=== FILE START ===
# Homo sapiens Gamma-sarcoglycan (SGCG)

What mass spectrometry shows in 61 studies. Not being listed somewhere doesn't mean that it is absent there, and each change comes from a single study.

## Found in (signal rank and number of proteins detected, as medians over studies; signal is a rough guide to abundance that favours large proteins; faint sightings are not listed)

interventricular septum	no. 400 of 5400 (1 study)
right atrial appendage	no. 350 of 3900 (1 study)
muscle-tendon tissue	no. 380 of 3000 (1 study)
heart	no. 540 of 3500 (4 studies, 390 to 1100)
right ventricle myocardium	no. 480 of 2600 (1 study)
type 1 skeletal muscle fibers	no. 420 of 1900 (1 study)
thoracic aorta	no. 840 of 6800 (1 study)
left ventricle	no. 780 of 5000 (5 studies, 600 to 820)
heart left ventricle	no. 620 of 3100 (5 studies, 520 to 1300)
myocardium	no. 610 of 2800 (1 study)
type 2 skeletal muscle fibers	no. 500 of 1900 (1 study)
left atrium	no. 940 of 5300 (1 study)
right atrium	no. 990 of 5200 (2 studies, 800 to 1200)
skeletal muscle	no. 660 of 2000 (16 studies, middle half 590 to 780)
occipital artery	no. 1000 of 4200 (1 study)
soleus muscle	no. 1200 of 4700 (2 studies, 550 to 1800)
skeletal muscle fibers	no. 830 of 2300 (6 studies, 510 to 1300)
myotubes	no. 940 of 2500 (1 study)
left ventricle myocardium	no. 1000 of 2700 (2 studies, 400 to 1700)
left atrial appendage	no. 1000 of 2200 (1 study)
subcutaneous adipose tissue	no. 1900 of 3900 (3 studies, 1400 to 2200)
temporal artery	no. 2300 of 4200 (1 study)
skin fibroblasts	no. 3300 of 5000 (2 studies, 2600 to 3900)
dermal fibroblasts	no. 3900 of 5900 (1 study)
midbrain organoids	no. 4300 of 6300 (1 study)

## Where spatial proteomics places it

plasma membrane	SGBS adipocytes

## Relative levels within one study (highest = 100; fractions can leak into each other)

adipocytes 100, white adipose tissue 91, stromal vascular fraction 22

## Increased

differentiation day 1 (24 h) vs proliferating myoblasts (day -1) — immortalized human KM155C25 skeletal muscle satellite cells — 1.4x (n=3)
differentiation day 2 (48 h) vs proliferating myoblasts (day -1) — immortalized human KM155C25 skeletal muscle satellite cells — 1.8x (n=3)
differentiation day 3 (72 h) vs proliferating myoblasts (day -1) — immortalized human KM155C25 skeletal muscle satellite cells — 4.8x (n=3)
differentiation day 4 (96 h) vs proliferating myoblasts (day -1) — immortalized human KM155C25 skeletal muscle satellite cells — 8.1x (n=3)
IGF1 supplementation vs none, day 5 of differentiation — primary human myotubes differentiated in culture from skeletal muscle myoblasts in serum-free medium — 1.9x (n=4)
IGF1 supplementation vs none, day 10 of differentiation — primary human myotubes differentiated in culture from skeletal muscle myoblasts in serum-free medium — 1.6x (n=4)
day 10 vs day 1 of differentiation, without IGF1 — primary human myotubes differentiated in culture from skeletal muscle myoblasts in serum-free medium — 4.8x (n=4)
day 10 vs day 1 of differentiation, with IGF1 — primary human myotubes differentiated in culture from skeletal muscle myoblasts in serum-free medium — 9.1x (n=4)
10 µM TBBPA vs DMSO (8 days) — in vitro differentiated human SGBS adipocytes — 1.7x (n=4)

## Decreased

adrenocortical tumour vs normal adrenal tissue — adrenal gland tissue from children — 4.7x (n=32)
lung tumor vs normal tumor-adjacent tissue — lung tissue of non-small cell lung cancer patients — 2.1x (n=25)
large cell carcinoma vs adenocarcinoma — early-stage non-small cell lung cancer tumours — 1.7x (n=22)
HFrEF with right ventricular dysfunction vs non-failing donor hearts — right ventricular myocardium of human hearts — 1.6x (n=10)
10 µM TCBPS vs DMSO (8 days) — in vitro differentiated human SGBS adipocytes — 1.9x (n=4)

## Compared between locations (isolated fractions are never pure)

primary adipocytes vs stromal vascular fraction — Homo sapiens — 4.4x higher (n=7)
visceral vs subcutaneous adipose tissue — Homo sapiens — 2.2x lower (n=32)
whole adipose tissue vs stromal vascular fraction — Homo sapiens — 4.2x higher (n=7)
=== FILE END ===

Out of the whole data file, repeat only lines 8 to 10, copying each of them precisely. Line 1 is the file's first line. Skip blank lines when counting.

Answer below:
right ventricle myocardium	no. 480 of 2600 (1 study)
type 1 skeletal muscle fibers	no. 420 of 1900 (1 study)
thoracic aorta	no. 840 of 6800 (1 study)